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Making the Switch

We have successfully helped thousands of people with the switch! It's easier than you think.

Find all the helpful information below you need to get started on feeding your dog or cat raw.

Option 1: Immediate Switch

Option 2: Gradual Switch

After the switch

During the transitional phase into a raw food diet, the first 7 – 14 days, your pet may experience some digestive upset including wind, loose stools, mucous in stool, and may even vomit bile (yellow or white phlegm).

Here's Why

The enzymes required to break down a high quality protein, raw meat and bone diet vs a high carbohydrate and processed diet are very different. The pancreas has to adapt to both the type and of enzymes it produces. Adding a probiotic supplement such as organic natural bio-live yogurt to your dogs first raw meals can make this transition easier.

The amount of bile required to break down raw food is substantially less because the food is 60% – 70% moisture. A dry food diet must be rehydrated before it can be digested, and the excessive amounts of bile in the gut help with this. Once you introduce a raw diet, your dog or cat may vomit bile as their stomach has not yet made adjustments to the amount of bile required for proper digestion. This is often temporary. Offering a dry treat can help settle the stomach if you notice your pet feels nauseous.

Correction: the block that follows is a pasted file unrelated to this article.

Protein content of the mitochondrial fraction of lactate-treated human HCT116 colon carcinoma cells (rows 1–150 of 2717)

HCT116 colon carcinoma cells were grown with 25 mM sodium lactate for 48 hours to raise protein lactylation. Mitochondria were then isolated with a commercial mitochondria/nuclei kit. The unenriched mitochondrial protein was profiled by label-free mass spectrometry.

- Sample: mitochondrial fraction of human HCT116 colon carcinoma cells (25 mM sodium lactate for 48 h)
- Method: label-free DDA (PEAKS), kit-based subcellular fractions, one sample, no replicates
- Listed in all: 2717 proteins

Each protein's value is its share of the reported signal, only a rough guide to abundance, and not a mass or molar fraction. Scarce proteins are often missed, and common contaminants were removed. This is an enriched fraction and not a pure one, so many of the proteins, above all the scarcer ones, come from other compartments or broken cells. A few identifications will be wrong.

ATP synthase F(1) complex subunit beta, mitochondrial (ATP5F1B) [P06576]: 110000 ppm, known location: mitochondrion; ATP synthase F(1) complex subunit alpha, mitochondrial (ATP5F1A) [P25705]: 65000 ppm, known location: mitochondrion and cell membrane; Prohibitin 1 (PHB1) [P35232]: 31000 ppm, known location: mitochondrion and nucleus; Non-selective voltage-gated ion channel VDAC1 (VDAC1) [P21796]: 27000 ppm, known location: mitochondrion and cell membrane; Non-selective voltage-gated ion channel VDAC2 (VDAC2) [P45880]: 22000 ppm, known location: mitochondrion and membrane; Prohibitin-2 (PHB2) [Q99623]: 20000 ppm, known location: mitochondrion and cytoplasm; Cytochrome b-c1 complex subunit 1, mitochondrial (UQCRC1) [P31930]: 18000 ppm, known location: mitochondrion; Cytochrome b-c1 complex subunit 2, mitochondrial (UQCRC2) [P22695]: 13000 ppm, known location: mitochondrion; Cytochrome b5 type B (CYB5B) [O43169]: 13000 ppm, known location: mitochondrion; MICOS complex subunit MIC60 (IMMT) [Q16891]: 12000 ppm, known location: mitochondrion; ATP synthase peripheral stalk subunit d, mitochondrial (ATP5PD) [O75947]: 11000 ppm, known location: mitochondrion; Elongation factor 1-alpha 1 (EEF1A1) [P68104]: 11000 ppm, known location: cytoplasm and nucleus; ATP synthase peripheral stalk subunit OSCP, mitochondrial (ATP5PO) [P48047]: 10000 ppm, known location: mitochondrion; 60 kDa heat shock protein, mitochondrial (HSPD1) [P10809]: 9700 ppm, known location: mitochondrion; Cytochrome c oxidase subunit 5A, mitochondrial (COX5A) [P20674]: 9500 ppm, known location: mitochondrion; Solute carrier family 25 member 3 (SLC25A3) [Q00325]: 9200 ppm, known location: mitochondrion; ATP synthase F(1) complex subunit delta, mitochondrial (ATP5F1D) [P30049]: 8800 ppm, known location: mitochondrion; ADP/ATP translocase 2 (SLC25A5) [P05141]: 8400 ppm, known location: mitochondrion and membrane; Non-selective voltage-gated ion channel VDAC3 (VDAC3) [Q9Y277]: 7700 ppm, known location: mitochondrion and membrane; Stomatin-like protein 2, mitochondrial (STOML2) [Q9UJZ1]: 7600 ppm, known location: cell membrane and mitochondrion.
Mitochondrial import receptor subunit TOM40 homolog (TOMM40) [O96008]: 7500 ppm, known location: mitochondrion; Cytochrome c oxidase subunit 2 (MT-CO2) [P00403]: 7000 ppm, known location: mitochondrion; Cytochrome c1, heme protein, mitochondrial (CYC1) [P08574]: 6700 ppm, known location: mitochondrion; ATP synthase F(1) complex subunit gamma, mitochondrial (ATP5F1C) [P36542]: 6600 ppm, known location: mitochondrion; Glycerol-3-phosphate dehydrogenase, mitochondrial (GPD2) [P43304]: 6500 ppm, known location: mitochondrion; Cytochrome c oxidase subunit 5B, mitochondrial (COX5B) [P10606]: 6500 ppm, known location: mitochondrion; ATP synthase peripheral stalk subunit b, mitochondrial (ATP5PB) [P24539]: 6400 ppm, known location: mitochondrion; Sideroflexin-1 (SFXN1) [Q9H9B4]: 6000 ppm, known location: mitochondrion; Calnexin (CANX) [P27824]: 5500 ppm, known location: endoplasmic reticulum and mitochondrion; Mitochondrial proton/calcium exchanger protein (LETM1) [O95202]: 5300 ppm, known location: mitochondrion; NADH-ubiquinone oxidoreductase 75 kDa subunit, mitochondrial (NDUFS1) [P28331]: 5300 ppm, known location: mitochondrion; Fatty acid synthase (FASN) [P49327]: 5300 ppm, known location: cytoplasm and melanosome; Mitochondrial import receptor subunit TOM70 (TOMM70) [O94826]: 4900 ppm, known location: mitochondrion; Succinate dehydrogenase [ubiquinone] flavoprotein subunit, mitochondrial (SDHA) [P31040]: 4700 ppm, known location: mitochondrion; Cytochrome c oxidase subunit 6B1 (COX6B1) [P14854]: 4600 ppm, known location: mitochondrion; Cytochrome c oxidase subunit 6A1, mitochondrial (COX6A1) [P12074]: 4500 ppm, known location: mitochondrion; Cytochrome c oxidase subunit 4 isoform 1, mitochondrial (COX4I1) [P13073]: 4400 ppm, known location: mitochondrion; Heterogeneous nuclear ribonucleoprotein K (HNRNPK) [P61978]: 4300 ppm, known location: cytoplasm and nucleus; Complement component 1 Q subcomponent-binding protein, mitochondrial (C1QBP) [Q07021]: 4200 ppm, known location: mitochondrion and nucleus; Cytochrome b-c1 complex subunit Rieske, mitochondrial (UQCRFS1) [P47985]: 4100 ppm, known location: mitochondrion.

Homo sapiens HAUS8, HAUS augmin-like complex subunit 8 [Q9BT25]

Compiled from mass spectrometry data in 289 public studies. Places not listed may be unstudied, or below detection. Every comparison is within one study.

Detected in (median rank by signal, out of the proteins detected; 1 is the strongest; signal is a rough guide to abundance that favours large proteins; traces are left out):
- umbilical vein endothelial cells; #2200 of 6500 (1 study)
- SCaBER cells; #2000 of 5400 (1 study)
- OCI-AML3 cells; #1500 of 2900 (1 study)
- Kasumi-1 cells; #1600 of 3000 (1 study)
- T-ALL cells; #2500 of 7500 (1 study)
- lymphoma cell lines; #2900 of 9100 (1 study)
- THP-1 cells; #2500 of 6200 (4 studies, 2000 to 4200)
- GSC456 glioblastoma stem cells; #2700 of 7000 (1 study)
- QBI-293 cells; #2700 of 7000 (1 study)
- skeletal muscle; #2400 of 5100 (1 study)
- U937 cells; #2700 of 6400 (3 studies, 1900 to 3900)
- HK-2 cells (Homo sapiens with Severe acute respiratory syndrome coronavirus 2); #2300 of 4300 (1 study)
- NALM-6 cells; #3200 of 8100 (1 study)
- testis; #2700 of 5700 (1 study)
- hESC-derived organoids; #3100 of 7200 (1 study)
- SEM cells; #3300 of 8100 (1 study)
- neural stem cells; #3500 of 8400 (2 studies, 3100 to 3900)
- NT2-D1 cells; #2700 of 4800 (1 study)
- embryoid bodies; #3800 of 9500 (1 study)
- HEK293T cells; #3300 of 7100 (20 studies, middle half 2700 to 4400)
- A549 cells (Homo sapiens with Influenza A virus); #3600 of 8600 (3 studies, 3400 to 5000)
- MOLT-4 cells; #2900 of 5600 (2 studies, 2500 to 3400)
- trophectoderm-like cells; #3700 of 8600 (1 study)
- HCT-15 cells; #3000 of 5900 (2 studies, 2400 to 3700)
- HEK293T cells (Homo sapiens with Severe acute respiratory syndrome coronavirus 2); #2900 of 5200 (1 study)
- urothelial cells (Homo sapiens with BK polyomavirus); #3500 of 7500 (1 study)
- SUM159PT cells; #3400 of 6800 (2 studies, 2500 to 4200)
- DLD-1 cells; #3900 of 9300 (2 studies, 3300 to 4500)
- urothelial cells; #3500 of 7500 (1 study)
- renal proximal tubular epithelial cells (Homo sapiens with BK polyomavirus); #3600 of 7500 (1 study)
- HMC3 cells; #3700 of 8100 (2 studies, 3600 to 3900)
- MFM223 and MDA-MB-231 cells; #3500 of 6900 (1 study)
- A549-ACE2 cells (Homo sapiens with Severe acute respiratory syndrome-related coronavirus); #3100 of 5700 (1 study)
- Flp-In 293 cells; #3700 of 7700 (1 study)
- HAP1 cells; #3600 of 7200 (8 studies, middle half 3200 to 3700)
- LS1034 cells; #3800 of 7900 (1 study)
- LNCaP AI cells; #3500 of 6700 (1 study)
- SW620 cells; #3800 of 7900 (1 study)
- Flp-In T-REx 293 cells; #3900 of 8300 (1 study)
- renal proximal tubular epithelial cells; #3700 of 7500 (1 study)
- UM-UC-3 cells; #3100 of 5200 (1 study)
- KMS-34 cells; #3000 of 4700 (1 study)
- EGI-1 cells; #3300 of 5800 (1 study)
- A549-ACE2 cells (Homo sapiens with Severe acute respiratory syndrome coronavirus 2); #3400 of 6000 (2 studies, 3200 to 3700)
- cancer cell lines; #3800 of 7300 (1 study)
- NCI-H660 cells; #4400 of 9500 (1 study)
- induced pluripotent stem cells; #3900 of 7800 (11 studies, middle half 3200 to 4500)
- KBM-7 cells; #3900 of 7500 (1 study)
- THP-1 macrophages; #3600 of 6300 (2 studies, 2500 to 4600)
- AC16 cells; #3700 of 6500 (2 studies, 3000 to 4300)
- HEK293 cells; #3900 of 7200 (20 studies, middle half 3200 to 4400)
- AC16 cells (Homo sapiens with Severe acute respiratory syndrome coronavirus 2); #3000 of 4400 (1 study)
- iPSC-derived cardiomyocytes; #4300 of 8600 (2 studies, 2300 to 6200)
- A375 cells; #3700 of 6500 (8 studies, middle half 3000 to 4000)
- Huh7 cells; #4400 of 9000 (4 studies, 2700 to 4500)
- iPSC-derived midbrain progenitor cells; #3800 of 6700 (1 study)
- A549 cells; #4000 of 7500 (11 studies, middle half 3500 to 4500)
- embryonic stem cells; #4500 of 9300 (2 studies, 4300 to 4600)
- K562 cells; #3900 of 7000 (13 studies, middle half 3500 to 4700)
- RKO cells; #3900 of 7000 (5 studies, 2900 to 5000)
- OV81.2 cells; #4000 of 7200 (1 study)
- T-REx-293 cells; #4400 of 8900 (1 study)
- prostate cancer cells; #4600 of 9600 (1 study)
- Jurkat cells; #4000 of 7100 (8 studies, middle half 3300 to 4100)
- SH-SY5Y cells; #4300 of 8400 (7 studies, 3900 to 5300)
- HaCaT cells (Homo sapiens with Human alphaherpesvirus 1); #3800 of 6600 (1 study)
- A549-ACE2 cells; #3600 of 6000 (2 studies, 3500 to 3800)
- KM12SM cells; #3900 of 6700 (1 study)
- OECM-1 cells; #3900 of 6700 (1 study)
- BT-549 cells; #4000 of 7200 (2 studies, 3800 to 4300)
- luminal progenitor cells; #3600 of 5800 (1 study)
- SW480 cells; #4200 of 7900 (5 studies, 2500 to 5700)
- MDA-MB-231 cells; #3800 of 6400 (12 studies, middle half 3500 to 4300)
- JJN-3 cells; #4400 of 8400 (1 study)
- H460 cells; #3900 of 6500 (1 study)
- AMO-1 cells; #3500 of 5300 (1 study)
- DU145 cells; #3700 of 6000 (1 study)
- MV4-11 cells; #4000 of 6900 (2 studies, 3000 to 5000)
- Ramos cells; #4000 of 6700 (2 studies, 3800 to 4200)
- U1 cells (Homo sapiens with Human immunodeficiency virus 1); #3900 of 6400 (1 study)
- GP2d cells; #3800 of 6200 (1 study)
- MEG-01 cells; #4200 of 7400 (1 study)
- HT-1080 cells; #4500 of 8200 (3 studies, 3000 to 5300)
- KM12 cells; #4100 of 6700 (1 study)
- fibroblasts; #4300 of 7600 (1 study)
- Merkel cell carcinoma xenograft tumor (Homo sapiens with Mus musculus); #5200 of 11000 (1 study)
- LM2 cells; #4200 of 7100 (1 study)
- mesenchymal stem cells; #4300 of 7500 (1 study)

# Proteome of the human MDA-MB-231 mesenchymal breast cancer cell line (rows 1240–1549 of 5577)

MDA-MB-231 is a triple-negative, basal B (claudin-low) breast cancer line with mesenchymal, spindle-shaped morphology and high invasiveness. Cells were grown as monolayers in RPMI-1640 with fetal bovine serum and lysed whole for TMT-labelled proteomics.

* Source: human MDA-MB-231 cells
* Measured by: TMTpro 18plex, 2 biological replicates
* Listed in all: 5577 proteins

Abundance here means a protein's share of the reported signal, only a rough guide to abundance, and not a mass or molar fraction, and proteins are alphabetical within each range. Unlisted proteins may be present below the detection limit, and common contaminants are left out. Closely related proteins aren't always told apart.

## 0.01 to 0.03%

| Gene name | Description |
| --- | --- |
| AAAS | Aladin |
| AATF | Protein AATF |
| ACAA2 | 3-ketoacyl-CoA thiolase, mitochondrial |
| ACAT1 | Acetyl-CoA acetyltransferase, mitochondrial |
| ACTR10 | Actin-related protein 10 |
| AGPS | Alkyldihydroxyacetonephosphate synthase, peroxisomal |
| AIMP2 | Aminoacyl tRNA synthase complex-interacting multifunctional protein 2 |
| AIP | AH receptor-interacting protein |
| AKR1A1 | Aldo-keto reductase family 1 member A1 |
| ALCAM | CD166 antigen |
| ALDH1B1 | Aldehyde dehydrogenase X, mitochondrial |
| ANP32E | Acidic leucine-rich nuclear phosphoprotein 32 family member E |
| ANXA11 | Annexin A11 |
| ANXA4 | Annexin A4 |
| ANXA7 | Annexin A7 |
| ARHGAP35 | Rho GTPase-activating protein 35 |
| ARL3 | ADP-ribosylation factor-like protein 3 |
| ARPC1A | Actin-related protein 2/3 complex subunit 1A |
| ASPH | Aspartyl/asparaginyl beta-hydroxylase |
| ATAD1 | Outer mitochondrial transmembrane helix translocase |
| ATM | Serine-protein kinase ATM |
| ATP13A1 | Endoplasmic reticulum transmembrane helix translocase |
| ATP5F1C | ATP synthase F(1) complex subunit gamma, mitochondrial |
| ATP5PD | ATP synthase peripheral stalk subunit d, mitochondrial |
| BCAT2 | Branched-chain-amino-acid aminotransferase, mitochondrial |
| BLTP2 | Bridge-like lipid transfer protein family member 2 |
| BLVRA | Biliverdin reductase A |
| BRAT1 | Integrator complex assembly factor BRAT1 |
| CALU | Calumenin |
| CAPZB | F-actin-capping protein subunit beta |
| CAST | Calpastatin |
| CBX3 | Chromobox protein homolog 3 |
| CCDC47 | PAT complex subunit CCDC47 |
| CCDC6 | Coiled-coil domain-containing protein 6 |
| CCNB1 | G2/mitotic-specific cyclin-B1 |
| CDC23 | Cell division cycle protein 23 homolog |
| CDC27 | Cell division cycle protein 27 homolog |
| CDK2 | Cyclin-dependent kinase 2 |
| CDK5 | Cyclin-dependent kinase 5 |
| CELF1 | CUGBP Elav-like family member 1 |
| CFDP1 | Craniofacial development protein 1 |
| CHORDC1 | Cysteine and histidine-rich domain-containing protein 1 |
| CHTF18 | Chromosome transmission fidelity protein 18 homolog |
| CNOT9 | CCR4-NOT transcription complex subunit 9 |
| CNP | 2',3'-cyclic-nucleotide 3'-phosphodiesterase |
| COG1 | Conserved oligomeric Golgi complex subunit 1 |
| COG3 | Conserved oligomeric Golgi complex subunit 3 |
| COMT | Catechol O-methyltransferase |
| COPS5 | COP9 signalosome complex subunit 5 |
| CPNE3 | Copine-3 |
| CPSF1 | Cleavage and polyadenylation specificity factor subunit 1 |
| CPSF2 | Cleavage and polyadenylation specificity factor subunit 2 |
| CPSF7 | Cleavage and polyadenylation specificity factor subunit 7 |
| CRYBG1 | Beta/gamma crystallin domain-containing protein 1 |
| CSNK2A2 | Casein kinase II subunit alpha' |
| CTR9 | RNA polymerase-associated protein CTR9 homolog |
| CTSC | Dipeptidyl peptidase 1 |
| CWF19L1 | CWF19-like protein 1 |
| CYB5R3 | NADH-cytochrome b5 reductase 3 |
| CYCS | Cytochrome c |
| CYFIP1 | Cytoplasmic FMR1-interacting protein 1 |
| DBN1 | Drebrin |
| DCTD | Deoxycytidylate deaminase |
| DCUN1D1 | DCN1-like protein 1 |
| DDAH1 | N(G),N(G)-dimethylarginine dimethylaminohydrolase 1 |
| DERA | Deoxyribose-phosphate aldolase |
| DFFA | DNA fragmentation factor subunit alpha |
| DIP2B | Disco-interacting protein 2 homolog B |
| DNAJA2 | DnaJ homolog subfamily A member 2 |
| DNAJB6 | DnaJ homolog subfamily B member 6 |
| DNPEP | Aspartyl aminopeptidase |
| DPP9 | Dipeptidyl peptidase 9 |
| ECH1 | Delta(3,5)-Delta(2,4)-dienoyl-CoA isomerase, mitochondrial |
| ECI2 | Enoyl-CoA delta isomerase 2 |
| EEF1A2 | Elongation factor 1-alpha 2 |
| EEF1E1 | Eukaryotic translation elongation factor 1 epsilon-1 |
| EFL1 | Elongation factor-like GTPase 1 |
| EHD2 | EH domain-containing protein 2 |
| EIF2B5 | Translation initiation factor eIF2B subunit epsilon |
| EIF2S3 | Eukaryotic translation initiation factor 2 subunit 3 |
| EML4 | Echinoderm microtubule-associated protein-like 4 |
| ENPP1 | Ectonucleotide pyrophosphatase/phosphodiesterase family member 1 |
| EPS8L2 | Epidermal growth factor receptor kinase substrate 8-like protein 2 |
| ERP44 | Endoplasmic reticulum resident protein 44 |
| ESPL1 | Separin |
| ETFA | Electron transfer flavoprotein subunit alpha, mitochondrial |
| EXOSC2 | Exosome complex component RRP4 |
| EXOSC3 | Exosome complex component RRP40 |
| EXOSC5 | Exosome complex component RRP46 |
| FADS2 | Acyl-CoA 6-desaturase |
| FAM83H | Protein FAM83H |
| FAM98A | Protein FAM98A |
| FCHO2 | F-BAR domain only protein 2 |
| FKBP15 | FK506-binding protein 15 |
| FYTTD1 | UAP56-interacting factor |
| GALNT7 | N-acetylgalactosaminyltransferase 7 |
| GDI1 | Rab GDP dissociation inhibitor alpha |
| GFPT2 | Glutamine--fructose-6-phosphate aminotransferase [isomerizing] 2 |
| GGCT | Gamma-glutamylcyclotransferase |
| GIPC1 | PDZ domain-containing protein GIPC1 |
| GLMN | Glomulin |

Dry food expands to 2x – 5x its size during digestion. This process stretches the gut and gives your pet a full sensation. Switching to a raw diet will mean a higher calorically dense diet, but with less volume. You may notice that your pet seems hungrier sooner (as the food digests quicker) and your pet may be asking for food more frequently (as they don’t get that full sensation). The stomach will adjust and these sensations will be less noticeable in 7 – 10 days time.

The gut flora (bacteria and enzymes) are different for dogs and cats fed a high carbohydrate-based diet vs. a high protein, raw meat and bone diet. It may take several weeks for your pet’s digestive flora to adjust. During this phase your pet may experience some excess gas, and may even feel nauseous.

Your pet’s stomach pH will change, as a high carbohydrate diet results in a more alkaline environment. As the stomach adjusts, it will create a strong stomach acid to break down foods quicker. This is healthier and more natural for your pet.